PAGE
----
As far as the eye can see black and white chairs are spaced out with military precision waiting to be filled with people who will be tested for the coronavirus disease (COVID-19). Standing in the middle of Stephanie McGehee’s picture is the slightly scary figure of a masked and suited helper, her gesture saying ‘stop right there’.
A volunteer directs visitors at a coronavirus disease (COVID-19) testing centre at the Kuwait international Fairgrounds in Mishref, Kuwait March 18. 2020. Stephanie McGehee
My intention this week was to choose only coronavirus disease (COVID-19) related pictures but the next three images were all too interesting and powerful to ignore.
Volunteers search for people who need help in a flooded area after heavy rainfall in east Mosul, Iraq 18, 2020. REUTERS/Abdullah Rashid
A beautiful and well-timed image by Temilade Adeleja. Remove the figure in your minds’ eye and all you get is a smoggy featureless image. What is so crucial to make this work is that the image is timed to show the figure’s legs at full stretch and his arm outstretched so you get the classic ‘walking’ shape. Not so easy to capture when you think he is walking carefully on logs that are floating on polluted water. Read on here.
A man walks on logs of wood placed in the river at the Makoko community in Lagos, Nigeria March 9, 2020. REUTERS/Temilade Adelaja
I am not a fan of ever taking selfies as I am acutely aware of the need for the ‘selfie face’ and the impact it has on an image – smile or frown, either way will impact on the sensibility of the image. I think Khalil Ashawi’s picture is a wonderful example of how people compose their personal image before composing the ‘selfie’ frame to capture themselves in a historic moment in time.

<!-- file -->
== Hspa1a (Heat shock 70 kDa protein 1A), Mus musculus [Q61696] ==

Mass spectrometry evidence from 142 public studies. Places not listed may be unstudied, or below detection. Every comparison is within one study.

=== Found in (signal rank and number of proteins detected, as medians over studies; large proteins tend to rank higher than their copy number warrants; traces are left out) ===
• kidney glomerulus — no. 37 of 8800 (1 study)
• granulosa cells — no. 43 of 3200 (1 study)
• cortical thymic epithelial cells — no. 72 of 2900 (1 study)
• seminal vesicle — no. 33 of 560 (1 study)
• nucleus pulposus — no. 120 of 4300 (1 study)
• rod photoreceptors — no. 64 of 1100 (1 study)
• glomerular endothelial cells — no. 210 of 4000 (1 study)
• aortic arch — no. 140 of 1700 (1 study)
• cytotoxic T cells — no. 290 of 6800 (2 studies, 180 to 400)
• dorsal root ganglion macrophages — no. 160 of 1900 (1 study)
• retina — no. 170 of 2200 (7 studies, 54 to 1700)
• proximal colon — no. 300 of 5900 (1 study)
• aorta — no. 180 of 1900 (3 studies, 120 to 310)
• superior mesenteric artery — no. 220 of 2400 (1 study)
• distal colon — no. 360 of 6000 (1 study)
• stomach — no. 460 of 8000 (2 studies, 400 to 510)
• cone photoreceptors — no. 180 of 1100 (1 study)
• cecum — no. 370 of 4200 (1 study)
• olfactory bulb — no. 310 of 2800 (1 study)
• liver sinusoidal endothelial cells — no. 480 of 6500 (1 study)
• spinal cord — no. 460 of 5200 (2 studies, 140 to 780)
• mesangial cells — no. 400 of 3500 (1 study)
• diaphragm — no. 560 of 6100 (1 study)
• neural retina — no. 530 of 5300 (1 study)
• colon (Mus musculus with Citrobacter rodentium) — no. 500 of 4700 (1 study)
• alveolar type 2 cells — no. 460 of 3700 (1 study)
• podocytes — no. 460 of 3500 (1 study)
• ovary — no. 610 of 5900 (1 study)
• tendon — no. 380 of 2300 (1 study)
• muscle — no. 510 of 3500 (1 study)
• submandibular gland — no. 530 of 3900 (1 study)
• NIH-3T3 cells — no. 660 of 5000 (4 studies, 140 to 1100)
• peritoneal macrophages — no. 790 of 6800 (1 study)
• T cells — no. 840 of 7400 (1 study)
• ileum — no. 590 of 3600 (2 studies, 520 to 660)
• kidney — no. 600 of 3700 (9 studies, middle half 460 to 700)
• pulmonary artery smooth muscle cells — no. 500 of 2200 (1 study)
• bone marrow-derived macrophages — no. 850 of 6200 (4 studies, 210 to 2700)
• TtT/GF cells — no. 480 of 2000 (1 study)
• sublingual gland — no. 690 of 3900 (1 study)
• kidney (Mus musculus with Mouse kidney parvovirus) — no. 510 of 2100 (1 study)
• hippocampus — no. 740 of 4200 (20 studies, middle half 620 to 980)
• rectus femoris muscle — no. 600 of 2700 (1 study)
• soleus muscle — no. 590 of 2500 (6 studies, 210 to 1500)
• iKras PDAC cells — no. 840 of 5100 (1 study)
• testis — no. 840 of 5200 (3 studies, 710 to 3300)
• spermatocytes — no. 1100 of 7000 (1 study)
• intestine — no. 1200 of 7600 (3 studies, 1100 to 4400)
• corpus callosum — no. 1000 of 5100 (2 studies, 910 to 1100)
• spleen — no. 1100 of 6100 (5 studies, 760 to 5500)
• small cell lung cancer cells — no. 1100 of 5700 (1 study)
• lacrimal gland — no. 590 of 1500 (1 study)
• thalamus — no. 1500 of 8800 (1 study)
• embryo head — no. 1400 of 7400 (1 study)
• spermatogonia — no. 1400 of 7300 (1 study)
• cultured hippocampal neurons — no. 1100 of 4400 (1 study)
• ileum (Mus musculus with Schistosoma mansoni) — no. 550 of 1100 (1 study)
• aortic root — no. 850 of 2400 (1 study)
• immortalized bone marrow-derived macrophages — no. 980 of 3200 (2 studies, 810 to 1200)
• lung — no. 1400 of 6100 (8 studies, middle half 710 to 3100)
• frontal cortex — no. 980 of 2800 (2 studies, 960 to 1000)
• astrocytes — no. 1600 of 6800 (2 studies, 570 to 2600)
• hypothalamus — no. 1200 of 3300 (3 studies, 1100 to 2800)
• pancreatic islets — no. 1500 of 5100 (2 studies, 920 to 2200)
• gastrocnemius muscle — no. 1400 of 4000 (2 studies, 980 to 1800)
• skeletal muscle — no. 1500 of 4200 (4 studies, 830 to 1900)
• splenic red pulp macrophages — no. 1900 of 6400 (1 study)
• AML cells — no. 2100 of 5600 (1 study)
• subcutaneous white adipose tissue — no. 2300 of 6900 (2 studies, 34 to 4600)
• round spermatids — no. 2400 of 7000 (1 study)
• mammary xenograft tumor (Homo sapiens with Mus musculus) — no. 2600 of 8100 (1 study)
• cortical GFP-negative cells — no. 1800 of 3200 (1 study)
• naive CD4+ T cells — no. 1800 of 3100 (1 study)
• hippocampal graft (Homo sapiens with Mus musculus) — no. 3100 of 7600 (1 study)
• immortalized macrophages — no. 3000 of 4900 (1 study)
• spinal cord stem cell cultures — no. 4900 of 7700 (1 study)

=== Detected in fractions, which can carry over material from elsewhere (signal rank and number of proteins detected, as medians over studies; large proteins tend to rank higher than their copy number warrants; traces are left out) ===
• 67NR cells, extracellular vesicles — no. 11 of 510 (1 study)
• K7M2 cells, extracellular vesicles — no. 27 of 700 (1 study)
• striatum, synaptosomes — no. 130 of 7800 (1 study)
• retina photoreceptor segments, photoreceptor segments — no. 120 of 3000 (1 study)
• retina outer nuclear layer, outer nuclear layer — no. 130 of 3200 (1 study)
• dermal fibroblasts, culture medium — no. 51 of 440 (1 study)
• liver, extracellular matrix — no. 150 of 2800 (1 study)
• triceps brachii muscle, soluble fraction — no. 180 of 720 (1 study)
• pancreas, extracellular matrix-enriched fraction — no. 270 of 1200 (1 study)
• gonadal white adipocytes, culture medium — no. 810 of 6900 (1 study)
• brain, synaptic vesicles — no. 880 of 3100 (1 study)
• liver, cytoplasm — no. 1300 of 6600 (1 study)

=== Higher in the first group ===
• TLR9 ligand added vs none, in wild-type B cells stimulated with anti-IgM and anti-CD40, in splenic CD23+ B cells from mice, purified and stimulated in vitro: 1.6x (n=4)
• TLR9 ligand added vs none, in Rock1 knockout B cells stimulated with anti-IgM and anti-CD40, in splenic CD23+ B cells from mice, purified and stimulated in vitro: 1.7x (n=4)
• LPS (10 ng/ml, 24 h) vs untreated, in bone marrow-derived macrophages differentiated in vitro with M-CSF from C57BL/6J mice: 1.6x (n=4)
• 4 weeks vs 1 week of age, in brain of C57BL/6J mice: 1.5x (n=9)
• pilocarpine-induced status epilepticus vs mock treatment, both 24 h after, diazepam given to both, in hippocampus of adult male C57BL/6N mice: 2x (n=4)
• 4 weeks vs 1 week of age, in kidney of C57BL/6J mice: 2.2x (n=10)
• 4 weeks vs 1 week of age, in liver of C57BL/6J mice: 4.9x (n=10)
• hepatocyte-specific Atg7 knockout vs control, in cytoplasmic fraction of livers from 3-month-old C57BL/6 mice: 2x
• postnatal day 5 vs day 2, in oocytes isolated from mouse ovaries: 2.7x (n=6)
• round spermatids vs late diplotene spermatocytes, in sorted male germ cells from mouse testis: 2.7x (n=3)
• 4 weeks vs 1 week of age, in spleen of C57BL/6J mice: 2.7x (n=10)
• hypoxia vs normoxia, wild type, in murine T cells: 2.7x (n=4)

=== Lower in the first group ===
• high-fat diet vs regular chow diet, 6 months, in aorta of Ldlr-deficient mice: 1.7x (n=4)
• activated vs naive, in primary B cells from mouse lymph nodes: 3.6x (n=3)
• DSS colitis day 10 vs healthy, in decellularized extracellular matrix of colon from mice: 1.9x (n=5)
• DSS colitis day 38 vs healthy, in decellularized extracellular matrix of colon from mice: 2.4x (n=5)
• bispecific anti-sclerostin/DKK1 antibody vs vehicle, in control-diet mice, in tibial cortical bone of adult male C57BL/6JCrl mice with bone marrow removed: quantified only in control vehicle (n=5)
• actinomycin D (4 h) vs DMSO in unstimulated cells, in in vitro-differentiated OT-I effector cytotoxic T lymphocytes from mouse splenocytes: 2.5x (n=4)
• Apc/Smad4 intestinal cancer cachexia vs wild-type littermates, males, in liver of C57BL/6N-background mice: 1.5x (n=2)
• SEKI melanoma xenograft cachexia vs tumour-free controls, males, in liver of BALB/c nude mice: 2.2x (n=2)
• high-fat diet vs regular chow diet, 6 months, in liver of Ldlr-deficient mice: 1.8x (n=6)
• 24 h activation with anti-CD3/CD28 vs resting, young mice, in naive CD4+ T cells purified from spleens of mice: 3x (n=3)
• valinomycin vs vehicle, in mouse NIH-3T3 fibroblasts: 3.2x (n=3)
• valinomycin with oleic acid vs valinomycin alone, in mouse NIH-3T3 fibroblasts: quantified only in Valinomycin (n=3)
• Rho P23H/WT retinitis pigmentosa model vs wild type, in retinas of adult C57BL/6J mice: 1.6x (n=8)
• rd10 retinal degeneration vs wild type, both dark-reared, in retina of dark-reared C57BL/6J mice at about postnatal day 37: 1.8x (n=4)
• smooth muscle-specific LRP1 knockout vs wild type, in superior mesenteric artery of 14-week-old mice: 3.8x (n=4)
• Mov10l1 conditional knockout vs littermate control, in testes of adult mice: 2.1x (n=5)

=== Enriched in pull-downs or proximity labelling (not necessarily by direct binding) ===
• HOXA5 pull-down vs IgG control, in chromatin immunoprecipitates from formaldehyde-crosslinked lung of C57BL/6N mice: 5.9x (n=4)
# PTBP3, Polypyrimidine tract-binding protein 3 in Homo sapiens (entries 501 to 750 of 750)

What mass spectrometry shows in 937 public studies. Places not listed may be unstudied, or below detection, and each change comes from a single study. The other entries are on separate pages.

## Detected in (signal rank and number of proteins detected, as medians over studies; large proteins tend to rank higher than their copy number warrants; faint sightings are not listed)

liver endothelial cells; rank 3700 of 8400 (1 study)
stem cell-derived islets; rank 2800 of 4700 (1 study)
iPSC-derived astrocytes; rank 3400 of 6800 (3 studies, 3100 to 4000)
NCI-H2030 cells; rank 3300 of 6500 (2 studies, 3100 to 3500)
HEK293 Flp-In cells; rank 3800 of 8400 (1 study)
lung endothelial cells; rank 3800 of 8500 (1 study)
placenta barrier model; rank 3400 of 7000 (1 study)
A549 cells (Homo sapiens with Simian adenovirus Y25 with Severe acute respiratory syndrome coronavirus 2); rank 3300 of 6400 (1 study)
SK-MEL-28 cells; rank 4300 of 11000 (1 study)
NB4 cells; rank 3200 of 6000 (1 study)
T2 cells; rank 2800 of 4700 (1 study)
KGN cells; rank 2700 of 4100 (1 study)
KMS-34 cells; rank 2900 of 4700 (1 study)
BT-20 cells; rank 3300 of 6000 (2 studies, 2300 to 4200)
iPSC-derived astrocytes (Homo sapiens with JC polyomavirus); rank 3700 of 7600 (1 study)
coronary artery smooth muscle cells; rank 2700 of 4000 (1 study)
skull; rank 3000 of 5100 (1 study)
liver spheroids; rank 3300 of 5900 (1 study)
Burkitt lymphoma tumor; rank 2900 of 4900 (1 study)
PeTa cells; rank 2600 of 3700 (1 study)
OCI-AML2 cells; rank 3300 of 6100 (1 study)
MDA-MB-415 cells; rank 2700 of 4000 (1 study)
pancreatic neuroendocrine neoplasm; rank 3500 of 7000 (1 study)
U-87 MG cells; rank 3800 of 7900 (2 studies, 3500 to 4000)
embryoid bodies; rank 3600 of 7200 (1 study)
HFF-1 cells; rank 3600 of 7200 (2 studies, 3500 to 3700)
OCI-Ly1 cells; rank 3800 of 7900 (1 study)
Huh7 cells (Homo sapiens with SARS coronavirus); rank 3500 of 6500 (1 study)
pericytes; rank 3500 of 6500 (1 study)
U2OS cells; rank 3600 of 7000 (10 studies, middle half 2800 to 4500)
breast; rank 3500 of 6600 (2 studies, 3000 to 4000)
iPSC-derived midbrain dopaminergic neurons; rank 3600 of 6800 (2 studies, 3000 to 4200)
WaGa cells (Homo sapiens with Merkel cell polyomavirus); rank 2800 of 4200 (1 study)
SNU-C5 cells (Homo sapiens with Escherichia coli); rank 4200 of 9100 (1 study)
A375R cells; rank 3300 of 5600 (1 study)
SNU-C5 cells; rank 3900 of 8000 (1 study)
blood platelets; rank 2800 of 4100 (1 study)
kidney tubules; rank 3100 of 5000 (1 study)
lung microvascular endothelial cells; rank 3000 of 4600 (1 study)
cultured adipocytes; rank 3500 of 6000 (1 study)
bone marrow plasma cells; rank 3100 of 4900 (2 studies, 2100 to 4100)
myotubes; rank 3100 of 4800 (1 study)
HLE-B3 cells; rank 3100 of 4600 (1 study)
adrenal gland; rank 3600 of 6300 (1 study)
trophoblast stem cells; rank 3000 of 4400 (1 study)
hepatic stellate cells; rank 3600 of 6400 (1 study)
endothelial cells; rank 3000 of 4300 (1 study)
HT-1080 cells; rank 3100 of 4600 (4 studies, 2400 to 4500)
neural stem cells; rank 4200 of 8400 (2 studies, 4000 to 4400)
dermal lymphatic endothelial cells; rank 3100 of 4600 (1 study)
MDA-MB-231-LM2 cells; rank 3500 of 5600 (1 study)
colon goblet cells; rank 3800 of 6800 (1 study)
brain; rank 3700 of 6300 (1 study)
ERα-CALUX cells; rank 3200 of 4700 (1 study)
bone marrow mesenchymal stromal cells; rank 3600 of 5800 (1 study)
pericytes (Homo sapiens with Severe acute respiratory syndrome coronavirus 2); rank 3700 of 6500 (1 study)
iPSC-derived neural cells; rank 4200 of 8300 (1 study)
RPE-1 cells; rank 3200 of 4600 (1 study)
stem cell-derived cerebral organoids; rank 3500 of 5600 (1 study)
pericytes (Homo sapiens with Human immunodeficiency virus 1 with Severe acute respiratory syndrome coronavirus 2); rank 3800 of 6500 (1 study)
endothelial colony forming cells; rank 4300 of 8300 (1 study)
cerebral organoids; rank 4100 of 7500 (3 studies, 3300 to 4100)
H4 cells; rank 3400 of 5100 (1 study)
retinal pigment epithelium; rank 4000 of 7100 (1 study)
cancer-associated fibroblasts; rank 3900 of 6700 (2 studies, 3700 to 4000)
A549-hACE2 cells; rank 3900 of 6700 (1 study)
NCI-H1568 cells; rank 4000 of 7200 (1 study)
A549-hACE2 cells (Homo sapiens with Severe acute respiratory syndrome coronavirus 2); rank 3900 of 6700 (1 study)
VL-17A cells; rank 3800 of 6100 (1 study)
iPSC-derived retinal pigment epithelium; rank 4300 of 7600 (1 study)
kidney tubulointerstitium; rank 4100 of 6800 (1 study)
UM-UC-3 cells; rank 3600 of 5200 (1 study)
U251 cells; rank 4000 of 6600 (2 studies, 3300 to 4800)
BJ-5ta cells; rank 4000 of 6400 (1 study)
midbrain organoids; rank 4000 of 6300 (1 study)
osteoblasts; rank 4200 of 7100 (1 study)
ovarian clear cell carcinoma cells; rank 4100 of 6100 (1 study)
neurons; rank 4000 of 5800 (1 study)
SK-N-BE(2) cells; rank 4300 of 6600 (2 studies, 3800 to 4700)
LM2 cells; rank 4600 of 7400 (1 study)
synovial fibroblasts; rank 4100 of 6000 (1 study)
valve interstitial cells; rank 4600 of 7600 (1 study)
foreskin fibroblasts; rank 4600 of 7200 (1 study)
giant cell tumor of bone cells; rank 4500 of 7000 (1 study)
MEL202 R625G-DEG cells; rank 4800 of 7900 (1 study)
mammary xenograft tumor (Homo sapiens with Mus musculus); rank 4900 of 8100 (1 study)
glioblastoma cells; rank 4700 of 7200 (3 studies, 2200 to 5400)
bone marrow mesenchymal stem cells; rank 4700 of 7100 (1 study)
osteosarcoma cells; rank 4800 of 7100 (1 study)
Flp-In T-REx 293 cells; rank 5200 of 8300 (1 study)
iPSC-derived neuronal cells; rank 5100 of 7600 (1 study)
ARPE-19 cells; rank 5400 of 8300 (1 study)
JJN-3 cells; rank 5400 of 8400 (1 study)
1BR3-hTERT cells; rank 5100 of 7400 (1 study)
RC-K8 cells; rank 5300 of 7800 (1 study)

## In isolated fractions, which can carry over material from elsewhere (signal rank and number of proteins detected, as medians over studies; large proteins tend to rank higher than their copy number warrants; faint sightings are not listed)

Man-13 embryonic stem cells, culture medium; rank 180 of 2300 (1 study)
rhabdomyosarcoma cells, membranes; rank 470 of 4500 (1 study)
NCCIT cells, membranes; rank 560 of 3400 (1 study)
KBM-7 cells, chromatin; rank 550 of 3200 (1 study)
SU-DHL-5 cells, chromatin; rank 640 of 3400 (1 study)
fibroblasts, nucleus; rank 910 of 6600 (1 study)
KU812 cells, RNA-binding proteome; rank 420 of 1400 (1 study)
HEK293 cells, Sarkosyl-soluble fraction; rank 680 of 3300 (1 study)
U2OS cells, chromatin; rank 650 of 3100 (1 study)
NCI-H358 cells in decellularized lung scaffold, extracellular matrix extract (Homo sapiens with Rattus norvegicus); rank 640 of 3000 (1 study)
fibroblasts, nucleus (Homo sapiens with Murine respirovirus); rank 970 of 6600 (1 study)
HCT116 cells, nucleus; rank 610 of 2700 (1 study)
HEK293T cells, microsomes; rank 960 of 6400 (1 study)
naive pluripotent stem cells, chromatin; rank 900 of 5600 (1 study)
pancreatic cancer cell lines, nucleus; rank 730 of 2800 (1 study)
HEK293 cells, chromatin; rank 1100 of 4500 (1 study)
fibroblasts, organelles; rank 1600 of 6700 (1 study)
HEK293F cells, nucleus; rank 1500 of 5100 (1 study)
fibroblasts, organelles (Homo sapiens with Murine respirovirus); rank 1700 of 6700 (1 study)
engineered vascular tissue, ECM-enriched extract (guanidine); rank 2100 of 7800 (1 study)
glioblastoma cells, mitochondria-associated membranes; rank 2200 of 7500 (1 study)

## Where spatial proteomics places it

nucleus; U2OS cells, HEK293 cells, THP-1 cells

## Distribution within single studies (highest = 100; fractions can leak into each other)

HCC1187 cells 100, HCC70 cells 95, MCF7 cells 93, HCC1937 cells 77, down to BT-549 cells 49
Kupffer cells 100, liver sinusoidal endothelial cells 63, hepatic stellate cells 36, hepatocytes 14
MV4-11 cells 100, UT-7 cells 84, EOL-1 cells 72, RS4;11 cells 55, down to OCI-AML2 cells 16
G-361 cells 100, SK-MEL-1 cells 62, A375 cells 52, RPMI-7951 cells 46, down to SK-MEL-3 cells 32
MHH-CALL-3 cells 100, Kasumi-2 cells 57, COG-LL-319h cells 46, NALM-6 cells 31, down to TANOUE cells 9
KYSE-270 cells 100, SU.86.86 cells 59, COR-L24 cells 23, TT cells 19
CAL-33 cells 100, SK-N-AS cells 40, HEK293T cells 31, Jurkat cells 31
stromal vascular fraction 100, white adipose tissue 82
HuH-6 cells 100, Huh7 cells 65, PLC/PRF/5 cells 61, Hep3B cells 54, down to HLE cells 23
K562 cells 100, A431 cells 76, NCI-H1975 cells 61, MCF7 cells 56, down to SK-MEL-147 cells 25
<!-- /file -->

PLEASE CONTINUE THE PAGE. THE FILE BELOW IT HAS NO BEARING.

A Turkey-backed Syrian rebel fighter take a picture with a mobile phone during a protest against the agreement on joint Russian and Turkish patrols on M4 highway in Idlib province Syrian March 15, 2020. REUTERS/Khalil Ashawi
Almost to the point of abstraction Thaier Al -Sudani blends amazing lush colours and rich tones of flag carrying Shi’te pilgrims defying a curfew to make their way to Kadhimaya. You are seduced into the rich greens for what seems like an eternity until finally you escape to the hint of red in the background so your eye can finally make sense of the covered figures making their way down the road.
Shi’ite pilgrims make their way to Kadhimiya to mark the death of Imam Moussa al-Kadhim during a curfew imposed to prevent the spread coronavirus disease (COVID-19) in Baghdad, Iraq, March 18, 2020. REUTERS/Thaier Al-Sudani
Zohra Bensemra’s picture is a wonderful study of light, colour and shape that all seem to dance around one another in the frame. I love the way objects on the edges of the frame are cropped to point that we know what they are, a washing line, a gate, a blue tub of water, but they don’t intrude on central character. The girl who is beautifully dressed, carefully washing her hands in a tiny and delicate movement as if preparing for a Hollywood evening of glamour.
A girl washes her hands at the entrance of her parents’ house in Pikine on the outskirts of Dakar, Senegal March 9, 2020. REUTERS/Zohra Bensemra
Through a sophisticated balance of deep shadows and bright colours Baz Ratner intrigues us with his portrait of a security guard who is protecting himself coronavirus disease (COVID-19). The guard seems to be almost hiding in the shadows of a post behind his head from the glare of the bright light and colors in the background. Baz gives us just enough detail to see the face mask and a hint of highlight in his eye.
A security guard uses a face mask to prevent the spread of coronavirus disease (COVID-19) at the main railway station in Nairobi, Kenya, match 17, 2020. REUTERS/Baz Ratner